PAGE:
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A sonometer demonstrates the relationship between the frequency of the sound produced by a plucked string, and the tension, length and mass per unit length of the string. This large and heavy two-string example came from the Smithsonian Institution Instrument Room, and was probably made by Rudolph Koenig in Paris. By terming it a Differential Sonometer of Marloye, Koenig indicated that it had been designed by that important French acoustic instrument maker.
Ref: Rudolph Koenig, Catalogue des Appareils d’Acoustique (Paris, 1865), pp. 24-25.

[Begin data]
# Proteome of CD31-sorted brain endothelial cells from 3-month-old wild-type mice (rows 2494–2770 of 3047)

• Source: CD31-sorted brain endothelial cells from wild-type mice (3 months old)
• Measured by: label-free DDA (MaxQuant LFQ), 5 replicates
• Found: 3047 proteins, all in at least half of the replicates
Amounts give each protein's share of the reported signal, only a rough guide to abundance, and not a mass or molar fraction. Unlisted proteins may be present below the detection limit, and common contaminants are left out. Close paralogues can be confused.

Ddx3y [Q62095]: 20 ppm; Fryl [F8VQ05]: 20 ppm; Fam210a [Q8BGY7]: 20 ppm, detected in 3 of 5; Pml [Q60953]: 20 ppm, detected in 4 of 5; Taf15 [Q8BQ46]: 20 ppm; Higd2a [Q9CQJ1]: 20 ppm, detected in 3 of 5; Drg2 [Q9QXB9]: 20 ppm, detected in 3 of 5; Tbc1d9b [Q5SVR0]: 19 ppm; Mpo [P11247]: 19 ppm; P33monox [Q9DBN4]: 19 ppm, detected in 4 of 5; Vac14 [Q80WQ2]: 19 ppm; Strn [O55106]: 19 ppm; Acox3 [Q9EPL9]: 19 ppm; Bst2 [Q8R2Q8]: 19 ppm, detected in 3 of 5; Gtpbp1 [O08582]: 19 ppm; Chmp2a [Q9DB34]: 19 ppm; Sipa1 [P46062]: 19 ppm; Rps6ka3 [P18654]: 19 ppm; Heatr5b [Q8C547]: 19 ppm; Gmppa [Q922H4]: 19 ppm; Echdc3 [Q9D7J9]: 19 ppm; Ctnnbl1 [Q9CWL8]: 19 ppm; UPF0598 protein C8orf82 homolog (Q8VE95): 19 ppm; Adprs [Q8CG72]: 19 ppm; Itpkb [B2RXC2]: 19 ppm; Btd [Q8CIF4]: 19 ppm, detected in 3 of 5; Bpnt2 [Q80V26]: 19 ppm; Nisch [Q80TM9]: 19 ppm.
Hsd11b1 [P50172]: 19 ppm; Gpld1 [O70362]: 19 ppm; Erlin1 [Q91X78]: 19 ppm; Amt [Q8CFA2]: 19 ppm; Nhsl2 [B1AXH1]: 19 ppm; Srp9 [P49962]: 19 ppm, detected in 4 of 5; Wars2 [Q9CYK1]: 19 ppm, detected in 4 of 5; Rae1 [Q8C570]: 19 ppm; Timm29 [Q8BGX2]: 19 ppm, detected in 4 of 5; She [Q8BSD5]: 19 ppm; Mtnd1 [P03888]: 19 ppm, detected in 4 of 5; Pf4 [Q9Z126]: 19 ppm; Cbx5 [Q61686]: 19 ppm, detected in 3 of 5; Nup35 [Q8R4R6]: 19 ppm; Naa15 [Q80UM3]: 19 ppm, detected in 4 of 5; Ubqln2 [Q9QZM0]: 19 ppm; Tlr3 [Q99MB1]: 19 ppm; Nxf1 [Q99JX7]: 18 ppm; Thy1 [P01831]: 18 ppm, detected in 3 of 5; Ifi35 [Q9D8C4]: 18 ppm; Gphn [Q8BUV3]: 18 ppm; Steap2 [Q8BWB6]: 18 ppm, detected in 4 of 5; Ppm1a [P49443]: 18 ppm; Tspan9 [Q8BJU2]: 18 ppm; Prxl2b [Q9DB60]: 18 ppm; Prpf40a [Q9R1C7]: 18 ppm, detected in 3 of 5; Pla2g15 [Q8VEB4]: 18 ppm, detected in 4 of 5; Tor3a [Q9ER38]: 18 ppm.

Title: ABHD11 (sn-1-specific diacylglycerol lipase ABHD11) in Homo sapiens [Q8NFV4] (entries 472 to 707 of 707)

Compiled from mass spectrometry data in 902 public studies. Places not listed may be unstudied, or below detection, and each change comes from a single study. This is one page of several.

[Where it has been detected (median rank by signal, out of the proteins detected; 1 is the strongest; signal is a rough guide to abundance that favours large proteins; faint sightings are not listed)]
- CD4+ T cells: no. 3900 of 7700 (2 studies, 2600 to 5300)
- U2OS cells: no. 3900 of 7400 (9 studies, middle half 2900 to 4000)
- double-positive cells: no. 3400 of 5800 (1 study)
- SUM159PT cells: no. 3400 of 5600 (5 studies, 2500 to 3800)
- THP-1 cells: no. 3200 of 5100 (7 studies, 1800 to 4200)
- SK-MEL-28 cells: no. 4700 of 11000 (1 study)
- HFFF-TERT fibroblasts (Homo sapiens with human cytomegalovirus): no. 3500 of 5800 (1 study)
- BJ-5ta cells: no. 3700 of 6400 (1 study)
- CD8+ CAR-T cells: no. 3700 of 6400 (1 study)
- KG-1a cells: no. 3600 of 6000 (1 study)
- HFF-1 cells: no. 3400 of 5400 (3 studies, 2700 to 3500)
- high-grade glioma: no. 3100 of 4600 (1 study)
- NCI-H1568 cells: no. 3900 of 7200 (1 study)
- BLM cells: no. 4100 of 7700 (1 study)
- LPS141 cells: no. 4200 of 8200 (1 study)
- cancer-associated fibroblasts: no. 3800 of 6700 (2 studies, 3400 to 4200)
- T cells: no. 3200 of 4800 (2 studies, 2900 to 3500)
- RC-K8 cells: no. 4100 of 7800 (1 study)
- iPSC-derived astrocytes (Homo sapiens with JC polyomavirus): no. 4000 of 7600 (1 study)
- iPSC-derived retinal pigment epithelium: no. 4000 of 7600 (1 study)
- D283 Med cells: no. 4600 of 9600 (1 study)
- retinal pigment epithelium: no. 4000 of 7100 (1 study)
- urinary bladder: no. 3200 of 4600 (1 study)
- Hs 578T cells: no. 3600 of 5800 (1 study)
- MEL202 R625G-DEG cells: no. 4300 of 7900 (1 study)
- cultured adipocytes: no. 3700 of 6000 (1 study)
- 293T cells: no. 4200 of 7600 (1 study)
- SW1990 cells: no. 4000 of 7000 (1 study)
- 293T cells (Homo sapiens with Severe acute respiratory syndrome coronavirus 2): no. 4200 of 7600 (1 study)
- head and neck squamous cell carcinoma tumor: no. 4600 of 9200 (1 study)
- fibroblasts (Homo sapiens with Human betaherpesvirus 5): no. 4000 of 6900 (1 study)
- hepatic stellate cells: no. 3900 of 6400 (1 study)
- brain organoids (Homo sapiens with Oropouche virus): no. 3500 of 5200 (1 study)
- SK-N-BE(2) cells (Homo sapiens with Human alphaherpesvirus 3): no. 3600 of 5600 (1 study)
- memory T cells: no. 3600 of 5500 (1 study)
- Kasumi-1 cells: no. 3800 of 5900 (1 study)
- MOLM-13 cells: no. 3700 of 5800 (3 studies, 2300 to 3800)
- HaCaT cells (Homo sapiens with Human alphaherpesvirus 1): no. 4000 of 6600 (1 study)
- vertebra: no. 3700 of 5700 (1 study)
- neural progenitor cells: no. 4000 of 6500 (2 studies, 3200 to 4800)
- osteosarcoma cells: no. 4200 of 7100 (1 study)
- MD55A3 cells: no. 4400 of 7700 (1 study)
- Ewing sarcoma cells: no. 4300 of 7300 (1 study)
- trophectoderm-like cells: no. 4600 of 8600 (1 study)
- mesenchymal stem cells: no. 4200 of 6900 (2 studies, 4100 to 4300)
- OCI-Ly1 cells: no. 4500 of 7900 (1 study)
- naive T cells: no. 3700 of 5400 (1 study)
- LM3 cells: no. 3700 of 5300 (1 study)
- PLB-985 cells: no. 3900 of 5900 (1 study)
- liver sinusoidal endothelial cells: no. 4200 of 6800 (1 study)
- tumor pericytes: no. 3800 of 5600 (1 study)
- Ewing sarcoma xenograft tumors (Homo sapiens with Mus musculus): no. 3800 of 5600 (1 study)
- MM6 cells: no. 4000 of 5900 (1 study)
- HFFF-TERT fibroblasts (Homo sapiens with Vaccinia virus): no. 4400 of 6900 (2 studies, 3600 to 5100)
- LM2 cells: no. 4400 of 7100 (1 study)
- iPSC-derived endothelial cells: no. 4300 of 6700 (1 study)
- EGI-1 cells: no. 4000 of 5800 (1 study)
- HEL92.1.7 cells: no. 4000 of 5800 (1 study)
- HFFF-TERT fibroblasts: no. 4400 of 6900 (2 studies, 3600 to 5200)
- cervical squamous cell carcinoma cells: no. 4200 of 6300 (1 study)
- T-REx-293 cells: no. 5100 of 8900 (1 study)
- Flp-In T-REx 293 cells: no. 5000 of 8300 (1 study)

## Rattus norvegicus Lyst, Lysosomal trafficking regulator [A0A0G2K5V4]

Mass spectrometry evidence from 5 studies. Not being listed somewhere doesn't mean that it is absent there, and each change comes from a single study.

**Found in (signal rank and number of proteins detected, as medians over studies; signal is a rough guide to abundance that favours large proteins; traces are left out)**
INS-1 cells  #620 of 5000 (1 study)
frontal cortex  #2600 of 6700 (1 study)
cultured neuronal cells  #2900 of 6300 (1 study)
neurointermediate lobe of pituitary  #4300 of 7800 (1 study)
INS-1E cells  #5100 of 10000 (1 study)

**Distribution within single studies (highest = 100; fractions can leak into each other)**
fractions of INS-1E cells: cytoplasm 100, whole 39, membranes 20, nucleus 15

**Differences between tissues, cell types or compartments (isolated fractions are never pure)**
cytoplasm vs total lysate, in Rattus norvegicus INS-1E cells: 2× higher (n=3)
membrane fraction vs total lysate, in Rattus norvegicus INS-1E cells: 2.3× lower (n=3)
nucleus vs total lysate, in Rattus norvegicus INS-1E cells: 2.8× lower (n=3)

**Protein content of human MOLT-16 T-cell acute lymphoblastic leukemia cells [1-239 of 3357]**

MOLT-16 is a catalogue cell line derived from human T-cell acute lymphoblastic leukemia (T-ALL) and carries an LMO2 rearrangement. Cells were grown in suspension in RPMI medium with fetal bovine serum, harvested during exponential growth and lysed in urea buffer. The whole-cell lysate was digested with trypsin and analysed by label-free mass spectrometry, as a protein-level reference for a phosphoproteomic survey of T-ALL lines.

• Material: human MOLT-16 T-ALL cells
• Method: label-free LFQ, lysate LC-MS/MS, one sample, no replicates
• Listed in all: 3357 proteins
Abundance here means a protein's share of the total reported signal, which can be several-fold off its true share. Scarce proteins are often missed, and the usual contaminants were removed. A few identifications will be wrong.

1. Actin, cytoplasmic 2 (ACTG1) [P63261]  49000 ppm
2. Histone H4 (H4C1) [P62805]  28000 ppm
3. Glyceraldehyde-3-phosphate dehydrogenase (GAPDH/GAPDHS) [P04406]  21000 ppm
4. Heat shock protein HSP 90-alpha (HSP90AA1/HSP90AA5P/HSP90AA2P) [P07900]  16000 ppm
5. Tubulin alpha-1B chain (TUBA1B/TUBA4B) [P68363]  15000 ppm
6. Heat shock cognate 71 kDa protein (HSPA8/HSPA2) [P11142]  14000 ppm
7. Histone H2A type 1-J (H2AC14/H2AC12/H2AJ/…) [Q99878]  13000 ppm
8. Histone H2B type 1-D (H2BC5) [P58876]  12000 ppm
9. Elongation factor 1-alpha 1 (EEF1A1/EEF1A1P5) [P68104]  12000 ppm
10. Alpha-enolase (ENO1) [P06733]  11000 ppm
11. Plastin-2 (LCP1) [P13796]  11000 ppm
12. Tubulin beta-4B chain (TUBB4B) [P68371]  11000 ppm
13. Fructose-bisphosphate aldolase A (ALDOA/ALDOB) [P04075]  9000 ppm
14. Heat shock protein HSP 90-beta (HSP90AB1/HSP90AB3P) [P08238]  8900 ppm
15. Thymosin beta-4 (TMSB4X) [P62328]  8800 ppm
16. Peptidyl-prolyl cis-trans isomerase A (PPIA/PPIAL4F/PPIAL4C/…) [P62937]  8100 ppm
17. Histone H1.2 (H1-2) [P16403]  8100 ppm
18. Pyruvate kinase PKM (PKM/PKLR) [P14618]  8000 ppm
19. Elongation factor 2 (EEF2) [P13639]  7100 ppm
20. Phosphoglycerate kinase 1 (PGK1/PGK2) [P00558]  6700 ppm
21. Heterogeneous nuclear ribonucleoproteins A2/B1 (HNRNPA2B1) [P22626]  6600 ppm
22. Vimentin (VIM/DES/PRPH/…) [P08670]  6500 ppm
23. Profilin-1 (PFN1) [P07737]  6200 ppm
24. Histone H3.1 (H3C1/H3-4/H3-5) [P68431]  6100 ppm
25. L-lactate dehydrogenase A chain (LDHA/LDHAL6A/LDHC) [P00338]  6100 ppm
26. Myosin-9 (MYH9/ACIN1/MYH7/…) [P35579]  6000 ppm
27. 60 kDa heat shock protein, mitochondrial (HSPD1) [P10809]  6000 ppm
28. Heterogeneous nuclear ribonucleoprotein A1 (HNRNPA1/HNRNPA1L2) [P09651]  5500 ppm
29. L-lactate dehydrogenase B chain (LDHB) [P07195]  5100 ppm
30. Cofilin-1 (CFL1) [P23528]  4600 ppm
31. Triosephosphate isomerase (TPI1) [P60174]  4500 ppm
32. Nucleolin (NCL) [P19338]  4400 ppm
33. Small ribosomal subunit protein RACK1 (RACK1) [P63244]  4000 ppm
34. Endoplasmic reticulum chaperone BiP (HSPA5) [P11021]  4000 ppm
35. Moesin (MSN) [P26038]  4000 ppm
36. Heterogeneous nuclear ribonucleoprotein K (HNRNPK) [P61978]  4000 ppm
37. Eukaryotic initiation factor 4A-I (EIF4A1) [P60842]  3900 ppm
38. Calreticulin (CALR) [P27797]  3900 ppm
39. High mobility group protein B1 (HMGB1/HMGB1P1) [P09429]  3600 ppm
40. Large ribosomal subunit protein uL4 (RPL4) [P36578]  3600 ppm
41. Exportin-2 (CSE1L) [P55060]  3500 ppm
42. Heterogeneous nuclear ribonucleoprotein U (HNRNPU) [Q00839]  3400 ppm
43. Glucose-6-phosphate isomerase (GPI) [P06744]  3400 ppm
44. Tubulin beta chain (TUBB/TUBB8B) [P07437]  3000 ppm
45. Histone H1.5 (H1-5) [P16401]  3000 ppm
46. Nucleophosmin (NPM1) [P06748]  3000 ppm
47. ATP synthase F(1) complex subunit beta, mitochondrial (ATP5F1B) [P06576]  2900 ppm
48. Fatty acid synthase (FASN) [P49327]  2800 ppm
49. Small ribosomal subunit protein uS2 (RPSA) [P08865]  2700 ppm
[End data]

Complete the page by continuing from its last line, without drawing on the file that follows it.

David Pantalony, Altered Sensations: Rudolph Koenig’s Acoustical Workshop in Nineteenth-Century Paris (2009).
Currently not on view
Object Name
overall: 15 1/8 in x 70 in x 11 1/8 in; 38.4175 cm x 177.8 cm x 28.2575 cm
overall: 180 cm x 28.6 cm x 39 cm; 70 7/8 in x 11 1/4 in x 15 11/32 in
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Medicine and Science: Physical Sciences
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National Museum of American History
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